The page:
Alejandra Deheza talks tarot cards
Full of ethereal vocal hooks and gorgeously woozy guitar soundscapes, the music of Brooklyn duo School of Seven Bells feels more dreamed than composed. To help achieve that feeling, on the upcoming Ghostory — or on her and guitarist bandmate Benjamin Curtis's two prior albums — vocalist-keyboardist Alejandra Deheza relies on her trusty tarot cards. "I love those cards," explains Deheza. "They're such a great platform for inspiration and for kickstarting the creative process. I've been into them for a couple years. I have a friend who reads Tarot, and she got me interested in them, but I focus more on the images and interpreting them in my own way rather than on trying to tell the future or anything like that."
For Deheza, the feeling is the thing. "There's so many different ways that an image of a sword or a particular color can be represented and then how it makes you feel. It's so interesting. I use the cards like a Rorschach test to try and determine my mood about certain things. Like, a lot of times I don't even know that I'm in a dark place about something until I see an image on a Tarot card and read darkness into it. It can be really clarifying and helpful to try and interpret my thoughts and feelings like that — paying attention to my immediate reactions. I use them a lot for writing too. I'll pull a card and start writing based on the feeling the card evokes."
Deheza shared photos of some of her favorite cards — she owns about a half-dozen decks — and told us why they mean so much to her.
"Both of these — Adjustment and the Star — are from the Thoth deck. It's my favorite deck. It was designed by [English occultists] Aleister Crowley and Lady Frieda Harris. In fact, if I were to narrow my obsession down even more, it would just include this deck. To me, the stories in these cards are about trusting your instincts and your intuition. They're about trusting that light that you're born with, and having a super-active hand in your own path. Adjustment balances her reality deliberately, whereas the Star balances with her spirit. She feels it. These ladies own it."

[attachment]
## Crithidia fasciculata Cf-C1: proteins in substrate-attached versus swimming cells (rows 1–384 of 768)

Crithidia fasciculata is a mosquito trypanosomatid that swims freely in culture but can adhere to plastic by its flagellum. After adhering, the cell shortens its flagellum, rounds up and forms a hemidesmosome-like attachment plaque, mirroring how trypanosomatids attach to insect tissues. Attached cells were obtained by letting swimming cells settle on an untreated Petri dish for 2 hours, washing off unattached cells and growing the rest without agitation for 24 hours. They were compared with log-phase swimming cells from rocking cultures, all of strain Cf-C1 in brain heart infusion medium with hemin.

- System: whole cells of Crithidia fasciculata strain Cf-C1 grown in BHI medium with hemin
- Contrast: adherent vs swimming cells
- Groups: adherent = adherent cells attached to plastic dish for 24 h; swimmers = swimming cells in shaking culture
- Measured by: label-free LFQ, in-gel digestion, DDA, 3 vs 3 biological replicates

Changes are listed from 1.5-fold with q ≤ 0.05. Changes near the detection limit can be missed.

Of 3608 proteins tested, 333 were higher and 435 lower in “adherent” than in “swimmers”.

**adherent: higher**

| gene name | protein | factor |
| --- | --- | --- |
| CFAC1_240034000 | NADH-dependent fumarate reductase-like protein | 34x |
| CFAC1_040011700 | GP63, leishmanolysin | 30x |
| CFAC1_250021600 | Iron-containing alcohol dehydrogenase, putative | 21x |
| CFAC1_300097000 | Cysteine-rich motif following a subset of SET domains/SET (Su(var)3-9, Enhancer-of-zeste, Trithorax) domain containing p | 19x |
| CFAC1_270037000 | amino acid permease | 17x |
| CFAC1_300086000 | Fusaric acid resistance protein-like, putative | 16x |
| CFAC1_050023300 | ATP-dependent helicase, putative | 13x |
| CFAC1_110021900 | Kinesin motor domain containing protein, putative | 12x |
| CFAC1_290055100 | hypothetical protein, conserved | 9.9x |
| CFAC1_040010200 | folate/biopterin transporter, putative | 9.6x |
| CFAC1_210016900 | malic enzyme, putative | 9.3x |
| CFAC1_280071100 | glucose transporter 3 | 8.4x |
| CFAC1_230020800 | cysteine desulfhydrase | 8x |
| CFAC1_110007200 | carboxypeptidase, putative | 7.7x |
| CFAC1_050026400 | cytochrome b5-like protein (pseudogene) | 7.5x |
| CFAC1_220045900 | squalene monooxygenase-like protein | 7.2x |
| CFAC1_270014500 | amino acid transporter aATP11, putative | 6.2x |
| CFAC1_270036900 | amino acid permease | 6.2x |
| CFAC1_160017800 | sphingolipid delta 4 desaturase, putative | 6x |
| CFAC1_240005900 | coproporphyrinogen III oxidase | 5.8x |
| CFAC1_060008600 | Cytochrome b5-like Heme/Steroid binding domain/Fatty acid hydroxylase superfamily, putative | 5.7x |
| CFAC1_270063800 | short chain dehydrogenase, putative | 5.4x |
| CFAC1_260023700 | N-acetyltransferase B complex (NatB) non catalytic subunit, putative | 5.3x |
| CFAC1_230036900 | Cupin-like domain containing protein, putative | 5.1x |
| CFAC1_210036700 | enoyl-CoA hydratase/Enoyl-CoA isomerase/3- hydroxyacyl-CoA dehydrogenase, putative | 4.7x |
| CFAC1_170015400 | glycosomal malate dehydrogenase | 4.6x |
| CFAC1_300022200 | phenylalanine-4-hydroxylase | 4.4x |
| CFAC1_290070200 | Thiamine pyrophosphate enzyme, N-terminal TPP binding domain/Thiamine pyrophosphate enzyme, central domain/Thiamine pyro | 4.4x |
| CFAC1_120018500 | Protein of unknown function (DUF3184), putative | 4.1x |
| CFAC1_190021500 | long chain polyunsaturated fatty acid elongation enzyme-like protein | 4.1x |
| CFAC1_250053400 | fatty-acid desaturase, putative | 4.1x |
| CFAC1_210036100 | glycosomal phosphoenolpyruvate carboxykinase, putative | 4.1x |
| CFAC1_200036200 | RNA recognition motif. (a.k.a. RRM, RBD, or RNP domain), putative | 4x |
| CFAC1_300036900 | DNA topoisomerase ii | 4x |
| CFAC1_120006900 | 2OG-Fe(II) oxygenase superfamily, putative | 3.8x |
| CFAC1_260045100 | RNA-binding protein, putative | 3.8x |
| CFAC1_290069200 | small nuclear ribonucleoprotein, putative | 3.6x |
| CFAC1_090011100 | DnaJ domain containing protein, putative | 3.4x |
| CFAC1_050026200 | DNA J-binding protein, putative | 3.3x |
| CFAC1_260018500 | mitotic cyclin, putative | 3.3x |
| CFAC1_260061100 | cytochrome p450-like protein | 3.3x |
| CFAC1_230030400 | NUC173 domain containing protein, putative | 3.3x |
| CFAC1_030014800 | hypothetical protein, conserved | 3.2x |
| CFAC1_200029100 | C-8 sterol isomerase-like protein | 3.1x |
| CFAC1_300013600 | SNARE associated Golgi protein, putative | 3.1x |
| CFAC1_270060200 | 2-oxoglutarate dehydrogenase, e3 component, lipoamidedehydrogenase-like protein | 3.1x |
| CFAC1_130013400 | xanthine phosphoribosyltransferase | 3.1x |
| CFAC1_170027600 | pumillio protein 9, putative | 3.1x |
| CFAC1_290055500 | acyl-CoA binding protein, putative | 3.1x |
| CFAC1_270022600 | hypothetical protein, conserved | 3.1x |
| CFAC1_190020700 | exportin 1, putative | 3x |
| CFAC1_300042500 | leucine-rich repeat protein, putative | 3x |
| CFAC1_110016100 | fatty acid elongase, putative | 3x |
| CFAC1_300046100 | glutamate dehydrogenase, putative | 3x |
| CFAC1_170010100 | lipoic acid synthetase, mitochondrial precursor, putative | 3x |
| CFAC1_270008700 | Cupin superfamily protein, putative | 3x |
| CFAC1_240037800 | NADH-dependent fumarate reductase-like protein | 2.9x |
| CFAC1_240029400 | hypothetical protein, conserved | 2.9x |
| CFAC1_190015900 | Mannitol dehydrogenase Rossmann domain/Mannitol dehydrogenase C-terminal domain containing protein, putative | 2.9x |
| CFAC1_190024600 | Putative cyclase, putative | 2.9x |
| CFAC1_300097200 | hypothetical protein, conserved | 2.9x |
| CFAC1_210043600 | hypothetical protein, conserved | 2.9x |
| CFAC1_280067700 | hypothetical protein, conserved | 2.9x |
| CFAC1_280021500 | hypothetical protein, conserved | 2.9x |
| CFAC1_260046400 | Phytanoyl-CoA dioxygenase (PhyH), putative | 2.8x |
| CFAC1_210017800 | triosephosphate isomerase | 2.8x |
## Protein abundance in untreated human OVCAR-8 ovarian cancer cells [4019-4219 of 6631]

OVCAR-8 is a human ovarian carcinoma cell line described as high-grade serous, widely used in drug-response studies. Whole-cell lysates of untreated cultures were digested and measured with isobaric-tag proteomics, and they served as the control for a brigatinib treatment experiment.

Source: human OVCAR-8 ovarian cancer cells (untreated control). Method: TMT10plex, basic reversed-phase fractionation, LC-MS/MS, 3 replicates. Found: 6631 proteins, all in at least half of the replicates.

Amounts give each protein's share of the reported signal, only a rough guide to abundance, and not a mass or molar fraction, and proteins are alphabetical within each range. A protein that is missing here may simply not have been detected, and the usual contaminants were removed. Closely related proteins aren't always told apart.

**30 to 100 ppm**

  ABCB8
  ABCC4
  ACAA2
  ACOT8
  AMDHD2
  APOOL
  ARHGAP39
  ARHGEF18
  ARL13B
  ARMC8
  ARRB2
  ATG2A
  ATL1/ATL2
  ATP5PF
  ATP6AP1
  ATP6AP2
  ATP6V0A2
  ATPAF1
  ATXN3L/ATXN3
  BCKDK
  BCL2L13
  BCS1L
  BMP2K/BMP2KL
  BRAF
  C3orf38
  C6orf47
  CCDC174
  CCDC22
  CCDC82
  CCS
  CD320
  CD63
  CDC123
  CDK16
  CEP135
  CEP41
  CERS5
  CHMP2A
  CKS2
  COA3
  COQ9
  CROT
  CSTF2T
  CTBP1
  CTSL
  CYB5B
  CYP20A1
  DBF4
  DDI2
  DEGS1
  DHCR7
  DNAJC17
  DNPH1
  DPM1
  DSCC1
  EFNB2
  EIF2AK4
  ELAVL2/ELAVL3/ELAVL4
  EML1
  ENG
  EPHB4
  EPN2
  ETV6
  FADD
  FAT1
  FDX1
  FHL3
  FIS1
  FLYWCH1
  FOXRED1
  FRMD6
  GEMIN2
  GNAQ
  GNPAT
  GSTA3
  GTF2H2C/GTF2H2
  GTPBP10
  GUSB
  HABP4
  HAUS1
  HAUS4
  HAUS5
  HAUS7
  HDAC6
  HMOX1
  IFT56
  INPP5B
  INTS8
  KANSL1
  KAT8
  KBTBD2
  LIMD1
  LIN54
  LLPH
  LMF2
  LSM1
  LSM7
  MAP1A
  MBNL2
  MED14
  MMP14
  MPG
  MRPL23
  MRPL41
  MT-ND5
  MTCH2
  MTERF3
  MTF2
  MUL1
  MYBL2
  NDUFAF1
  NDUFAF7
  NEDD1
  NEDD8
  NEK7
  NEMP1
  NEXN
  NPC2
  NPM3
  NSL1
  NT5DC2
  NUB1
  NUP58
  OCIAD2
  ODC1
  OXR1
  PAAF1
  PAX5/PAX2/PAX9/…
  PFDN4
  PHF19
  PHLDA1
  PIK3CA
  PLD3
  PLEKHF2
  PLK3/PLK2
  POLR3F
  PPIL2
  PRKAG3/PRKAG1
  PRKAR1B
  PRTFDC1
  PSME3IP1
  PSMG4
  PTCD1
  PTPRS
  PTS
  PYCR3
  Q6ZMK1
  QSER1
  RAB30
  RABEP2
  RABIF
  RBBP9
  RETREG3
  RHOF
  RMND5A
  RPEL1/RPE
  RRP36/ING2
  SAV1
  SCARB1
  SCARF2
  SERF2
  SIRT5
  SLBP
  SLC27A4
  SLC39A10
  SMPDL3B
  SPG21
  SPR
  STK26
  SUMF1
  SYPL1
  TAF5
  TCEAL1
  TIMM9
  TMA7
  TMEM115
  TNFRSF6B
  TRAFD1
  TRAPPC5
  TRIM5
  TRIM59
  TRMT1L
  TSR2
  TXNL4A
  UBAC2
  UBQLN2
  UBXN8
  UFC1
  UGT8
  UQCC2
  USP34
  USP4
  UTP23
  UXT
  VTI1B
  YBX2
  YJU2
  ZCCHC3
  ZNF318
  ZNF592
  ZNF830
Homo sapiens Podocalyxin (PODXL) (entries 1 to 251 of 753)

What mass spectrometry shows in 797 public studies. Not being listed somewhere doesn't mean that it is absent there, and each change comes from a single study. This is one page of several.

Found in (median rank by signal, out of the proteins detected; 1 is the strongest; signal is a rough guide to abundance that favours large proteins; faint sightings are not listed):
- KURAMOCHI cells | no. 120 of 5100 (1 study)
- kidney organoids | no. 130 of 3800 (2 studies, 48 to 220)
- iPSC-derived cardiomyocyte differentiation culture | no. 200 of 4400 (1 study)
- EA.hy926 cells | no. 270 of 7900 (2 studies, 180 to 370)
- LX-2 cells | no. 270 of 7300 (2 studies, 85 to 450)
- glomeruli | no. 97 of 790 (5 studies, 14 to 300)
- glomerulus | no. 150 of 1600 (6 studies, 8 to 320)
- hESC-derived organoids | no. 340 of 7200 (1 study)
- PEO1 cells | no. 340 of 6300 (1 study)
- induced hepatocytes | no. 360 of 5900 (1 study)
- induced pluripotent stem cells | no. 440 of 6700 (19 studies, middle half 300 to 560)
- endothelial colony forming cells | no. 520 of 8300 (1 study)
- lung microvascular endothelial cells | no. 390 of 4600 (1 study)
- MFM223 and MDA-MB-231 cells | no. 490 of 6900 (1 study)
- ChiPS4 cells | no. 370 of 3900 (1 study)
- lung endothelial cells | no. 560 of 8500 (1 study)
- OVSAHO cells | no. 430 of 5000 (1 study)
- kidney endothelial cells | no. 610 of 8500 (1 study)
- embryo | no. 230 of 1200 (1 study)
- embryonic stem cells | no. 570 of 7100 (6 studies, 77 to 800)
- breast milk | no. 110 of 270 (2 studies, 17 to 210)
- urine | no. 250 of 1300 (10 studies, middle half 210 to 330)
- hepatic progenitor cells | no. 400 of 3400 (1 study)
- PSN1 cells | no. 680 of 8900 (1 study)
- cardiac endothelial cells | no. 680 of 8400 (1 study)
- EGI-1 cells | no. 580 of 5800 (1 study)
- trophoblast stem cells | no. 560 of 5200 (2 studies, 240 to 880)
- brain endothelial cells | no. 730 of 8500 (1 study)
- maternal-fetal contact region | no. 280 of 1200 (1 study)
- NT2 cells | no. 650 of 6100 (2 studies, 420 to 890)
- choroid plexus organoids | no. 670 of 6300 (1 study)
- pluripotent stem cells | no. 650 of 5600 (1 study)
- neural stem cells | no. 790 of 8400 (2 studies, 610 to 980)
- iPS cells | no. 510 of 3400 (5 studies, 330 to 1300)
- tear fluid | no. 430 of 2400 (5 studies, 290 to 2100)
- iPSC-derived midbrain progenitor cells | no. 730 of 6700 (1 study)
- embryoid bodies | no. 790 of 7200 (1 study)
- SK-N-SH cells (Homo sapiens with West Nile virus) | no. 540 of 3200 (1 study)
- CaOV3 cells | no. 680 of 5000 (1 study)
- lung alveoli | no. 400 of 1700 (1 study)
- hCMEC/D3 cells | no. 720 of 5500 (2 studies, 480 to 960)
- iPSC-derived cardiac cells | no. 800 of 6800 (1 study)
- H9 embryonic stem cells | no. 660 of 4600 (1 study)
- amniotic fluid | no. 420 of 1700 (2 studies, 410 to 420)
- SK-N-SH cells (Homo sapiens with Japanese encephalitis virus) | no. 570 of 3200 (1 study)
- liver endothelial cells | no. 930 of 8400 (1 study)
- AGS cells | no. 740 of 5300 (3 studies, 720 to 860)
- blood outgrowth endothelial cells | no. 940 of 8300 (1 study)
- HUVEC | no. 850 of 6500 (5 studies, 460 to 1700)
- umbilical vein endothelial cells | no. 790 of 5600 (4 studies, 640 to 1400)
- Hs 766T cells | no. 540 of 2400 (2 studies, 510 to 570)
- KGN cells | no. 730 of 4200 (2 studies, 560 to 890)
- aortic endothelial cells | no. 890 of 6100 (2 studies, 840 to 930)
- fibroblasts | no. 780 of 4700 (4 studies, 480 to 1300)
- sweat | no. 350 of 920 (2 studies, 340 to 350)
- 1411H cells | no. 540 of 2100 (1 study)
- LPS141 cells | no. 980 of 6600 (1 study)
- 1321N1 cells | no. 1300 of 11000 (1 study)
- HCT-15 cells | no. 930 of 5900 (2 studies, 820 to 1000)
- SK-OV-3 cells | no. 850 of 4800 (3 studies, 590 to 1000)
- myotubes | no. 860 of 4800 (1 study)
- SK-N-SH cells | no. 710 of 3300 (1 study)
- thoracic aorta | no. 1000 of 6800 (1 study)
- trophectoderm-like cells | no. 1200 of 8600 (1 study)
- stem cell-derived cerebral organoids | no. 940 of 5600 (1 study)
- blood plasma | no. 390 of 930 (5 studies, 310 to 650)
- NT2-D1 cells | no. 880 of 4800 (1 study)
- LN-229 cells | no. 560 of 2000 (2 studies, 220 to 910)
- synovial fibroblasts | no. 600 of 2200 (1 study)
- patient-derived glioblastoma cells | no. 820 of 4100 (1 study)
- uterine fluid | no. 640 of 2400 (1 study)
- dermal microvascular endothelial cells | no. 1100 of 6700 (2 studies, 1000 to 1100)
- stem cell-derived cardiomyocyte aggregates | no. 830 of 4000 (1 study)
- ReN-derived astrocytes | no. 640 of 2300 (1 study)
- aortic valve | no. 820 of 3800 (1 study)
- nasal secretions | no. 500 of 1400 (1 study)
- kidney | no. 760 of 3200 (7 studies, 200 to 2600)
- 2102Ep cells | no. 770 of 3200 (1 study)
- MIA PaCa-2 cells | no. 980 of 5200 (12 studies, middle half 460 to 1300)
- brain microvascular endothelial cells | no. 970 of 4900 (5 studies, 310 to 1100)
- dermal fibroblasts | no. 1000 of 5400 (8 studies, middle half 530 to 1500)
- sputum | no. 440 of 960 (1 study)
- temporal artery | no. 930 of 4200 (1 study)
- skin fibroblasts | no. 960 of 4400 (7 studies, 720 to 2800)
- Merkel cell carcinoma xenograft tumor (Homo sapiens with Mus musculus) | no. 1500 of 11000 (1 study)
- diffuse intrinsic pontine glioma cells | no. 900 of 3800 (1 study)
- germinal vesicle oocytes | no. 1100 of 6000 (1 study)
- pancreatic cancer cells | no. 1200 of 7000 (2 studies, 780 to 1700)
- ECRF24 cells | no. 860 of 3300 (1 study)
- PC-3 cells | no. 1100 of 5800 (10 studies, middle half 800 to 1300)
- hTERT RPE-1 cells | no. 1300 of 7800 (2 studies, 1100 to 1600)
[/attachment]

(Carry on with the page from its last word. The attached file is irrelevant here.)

"This Ten of Swords is from the Secret Tarot by [Italian artist] Marco Nizzoli. Aside from the fact that the colors in this are completely killer, they also remind me of a sunset. This dude seems to be in a pretty bad situation, but the sky signals the end of it. The story in this card, to me, is about seeing the truth about a bad situation in hindsight — not being afraid to call it what it was and realizing your role in it. In Ghostory, it definitely reminds me of the song 'Low Times.' It's about the end of a cycle that screams for a rebirth, and taking the reins back."
"This Justice card is from the first deck I ever owned, the Aquarian deck by [American illustrator] David Palladini. This card is [Ghostory] song seven all the way, 'Scavenger.' There's a lot of calling out in this song. She's setting that shit straight. This card is all about uncompromising honesty with yourself as well as the situation. You owe yourself that much. The truth will set you free. Girl is facing it."
"The High Priestess here is from the Afro-Brazilian Tarot. This deck is crazy interesting. The images are all taken from the stories of gods and goddesses in Santeria. I chose it for the sheer awesomeness of the image. I mean, c'mon. This picture reminds me of a song towards the end of the album called 'White Wind.' In this song, [the character] Lafaye is talking about this guiding spirit inside her that she can't ignore no matter how hard she tries, and it's gonna wreak havoc until she pays attention. It gets pretty serious."
"This card isn't from a tarot deck, but I wanted to include it anyway. This is one of my favorites from the Oblique Strategies deck created by Brian Eno and Peter Schmidt. I'm so curious about what phrases like this mean to different people. Like with Tarot, I think only you know what these cards mean to you. You know better than anyone else. I think of 'When You Sing,' the last song on Ghostory. It's the beginning after an end."